Musings + Essays

I’m 35.

By: Jen Shoop


I shared some musings on turning 35 a few weeks ago, and — well, not much has changed except everything has changed and now I don’t have the time to wax poetic about the drifting of time because it feels like I’m in a weird time warp where I can’t believe micro will be ONE MONTH this Friday (I could sob — I never understood this sentiment from other parents, and didn’t even fully grasp it when mini was little, but now that I have a second, I feel a stab in my heart thinking: “Oh my God, he will never be this little again, and did I adequately obsess over his every grunt and movement and squirm? Will I remember the adorable little pucker he makes with his lips when — I presume — he is peeing? Will I recall that funny anxious cry he makes right before I feed him, when he is desperately rooting around?” I kept telling people he was “two weeks old” when he was in fact nearly three and continue to round down dramatically — “he was born just, like, ten days ago!” I want him to stay little and precious and needy forever.) and, at the same time, some afternoons feel like groundhog hour. Yes, groundhog hour — not day — in the sense that I’m on an infinite cycle of feeding, burping, changing, running frantically around to get things done, and then feeding, burping, changing…and sometimes those afternoons feel very long and tedious and I glaze over in exhaustion and existentialist empathy with Sisyphus and his rock.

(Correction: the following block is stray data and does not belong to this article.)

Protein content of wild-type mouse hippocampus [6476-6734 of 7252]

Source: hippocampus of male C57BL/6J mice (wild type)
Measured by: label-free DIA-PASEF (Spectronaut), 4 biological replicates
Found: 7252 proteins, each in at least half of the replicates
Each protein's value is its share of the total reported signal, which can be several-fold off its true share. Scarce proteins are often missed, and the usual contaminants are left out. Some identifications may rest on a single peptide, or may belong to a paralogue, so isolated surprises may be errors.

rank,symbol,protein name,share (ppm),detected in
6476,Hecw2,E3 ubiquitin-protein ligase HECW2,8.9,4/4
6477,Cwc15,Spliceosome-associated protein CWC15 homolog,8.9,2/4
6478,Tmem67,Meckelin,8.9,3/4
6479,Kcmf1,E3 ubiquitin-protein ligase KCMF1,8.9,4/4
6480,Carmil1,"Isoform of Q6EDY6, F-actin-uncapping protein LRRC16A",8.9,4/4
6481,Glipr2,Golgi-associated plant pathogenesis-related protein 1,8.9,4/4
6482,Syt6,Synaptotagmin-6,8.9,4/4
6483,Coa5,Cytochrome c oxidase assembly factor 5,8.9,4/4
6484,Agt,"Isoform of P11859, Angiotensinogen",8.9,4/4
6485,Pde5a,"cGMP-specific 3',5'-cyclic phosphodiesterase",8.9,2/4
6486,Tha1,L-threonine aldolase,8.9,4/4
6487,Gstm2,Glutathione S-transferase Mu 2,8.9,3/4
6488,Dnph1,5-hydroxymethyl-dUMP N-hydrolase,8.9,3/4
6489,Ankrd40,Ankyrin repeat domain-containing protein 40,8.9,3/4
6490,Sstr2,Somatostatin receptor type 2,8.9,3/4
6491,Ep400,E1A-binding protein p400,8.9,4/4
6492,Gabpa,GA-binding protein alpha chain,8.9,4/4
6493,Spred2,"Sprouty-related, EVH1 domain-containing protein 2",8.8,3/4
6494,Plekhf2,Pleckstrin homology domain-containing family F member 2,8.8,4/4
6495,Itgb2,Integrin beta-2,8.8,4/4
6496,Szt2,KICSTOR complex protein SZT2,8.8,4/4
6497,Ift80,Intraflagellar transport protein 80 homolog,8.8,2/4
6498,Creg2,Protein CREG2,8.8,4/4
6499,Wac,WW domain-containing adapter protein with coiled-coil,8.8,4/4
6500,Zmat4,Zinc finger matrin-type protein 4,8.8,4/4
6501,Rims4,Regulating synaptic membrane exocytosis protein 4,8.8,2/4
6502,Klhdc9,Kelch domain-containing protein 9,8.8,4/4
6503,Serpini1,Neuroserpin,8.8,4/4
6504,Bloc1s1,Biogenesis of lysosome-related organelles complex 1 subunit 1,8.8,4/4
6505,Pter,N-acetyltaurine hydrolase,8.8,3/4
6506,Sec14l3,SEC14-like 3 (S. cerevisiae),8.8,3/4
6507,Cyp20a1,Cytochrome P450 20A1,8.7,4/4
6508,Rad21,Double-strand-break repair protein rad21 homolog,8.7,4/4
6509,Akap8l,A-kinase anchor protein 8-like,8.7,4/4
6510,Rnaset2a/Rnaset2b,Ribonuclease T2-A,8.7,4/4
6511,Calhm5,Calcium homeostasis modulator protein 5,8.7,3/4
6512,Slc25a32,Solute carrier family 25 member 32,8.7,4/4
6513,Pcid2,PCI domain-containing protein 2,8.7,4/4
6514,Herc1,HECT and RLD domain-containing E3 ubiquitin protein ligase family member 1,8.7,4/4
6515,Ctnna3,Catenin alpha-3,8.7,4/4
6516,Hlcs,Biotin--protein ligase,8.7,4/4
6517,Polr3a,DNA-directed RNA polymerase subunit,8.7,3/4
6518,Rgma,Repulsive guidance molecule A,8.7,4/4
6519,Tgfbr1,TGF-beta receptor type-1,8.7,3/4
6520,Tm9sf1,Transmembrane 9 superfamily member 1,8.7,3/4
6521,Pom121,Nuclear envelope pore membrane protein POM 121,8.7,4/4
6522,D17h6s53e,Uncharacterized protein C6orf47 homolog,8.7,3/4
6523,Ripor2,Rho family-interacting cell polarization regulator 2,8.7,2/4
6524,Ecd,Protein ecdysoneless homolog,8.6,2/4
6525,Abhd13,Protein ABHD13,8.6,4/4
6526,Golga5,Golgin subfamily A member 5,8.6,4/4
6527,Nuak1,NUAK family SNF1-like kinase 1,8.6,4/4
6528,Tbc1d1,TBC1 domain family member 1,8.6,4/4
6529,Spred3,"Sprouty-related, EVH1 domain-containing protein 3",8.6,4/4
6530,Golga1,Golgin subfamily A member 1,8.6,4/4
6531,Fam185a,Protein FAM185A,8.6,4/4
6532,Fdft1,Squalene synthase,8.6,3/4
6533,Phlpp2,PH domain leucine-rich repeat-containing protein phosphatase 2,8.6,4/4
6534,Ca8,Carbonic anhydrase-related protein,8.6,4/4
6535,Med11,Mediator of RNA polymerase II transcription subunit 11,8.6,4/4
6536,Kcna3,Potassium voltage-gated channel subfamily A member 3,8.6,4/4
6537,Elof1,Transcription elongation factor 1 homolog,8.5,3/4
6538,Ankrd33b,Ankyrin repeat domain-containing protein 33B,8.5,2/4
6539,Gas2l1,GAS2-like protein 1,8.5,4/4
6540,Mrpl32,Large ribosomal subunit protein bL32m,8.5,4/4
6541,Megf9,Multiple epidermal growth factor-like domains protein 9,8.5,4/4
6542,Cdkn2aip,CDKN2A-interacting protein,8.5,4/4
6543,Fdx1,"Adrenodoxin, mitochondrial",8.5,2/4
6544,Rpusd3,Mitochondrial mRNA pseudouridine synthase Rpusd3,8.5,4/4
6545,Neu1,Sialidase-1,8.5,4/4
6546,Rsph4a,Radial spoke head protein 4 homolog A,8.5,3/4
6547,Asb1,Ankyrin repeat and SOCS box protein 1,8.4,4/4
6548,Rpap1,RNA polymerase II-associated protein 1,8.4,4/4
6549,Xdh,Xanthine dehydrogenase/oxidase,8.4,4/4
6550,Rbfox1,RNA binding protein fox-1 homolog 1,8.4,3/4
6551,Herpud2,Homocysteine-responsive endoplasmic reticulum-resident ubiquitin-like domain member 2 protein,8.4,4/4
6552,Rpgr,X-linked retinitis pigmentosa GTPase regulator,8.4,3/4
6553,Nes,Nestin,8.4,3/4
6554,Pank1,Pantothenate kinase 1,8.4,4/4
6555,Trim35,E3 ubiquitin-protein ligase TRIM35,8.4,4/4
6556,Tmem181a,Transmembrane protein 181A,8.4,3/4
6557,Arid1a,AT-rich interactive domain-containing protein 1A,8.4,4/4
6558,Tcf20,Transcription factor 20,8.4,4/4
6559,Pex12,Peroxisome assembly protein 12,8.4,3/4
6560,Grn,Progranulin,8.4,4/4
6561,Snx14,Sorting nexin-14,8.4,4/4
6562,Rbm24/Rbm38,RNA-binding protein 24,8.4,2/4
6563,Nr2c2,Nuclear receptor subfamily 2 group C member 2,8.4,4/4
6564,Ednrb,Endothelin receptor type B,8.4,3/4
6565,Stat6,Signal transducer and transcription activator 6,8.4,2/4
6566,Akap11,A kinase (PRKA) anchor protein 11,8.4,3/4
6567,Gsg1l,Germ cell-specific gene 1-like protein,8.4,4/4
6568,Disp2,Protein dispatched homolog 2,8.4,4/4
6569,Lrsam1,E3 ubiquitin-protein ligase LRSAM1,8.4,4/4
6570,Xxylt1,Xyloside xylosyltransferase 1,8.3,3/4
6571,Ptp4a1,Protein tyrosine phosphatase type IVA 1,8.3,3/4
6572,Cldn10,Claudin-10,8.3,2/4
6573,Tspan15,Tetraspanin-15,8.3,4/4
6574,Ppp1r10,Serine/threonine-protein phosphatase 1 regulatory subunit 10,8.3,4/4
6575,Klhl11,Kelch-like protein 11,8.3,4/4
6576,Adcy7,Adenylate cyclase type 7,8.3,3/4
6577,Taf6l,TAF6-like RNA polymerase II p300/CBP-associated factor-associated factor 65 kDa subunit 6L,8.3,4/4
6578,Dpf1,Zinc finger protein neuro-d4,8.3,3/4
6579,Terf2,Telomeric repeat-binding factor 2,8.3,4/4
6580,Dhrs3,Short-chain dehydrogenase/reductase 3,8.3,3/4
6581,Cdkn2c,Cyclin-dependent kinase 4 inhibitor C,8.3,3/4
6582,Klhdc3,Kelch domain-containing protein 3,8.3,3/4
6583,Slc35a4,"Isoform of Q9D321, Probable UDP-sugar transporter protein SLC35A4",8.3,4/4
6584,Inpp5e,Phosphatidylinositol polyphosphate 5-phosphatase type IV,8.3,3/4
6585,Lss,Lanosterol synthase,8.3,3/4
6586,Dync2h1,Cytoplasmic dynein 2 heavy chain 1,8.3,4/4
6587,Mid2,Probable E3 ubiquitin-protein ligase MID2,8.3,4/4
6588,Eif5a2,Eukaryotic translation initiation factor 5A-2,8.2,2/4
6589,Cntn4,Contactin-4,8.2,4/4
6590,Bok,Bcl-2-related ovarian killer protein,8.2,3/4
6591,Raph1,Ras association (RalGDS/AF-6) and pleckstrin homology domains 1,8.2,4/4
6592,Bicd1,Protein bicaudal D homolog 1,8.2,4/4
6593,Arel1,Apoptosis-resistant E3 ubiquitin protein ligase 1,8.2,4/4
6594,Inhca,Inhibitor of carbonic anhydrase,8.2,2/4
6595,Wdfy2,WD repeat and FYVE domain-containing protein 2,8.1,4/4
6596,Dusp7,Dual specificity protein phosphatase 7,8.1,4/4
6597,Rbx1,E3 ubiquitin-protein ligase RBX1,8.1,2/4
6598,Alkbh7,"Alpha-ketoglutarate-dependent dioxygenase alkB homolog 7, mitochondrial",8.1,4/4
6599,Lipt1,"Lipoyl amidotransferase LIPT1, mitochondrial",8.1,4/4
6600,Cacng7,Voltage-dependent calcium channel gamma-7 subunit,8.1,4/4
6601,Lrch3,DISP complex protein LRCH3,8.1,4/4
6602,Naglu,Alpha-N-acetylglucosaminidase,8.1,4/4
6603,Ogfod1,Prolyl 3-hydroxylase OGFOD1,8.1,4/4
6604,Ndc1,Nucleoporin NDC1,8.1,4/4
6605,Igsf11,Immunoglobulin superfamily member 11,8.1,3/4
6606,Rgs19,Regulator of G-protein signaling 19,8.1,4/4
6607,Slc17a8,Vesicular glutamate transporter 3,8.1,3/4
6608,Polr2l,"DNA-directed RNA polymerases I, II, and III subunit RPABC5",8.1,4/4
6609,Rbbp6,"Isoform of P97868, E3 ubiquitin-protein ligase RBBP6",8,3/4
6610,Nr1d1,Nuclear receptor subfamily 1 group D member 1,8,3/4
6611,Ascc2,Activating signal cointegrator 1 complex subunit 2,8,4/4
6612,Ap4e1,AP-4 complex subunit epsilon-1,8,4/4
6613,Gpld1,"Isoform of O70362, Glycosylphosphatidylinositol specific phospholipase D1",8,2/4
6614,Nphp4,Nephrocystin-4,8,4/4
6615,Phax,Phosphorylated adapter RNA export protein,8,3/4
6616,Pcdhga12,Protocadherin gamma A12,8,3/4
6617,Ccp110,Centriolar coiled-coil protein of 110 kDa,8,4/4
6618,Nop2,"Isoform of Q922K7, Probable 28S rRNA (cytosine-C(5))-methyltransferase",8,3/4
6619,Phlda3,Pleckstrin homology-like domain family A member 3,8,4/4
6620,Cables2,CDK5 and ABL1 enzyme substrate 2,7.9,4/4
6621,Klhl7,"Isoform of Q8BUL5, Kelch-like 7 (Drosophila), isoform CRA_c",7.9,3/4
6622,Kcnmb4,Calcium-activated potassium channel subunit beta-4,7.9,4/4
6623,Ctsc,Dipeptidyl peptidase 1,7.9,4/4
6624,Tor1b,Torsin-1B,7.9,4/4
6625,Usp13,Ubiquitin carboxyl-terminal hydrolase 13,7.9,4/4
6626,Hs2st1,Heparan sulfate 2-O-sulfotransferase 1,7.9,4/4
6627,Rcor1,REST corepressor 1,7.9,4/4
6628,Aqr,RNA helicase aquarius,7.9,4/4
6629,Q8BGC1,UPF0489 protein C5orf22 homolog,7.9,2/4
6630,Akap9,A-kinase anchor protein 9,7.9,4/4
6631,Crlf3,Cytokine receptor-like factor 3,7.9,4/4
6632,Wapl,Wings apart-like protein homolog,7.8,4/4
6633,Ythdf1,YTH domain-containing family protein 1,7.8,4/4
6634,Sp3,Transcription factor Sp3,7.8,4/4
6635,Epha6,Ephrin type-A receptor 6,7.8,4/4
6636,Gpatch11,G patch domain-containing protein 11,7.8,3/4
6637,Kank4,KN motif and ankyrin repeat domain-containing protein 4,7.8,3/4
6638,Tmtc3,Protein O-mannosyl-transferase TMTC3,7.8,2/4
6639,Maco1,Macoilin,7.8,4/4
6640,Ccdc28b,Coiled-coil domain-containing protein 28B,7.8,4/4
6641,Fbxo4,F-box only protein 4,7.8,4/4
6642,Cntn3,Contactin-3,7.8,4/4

But, enough on the alternately taut and slack experience of time.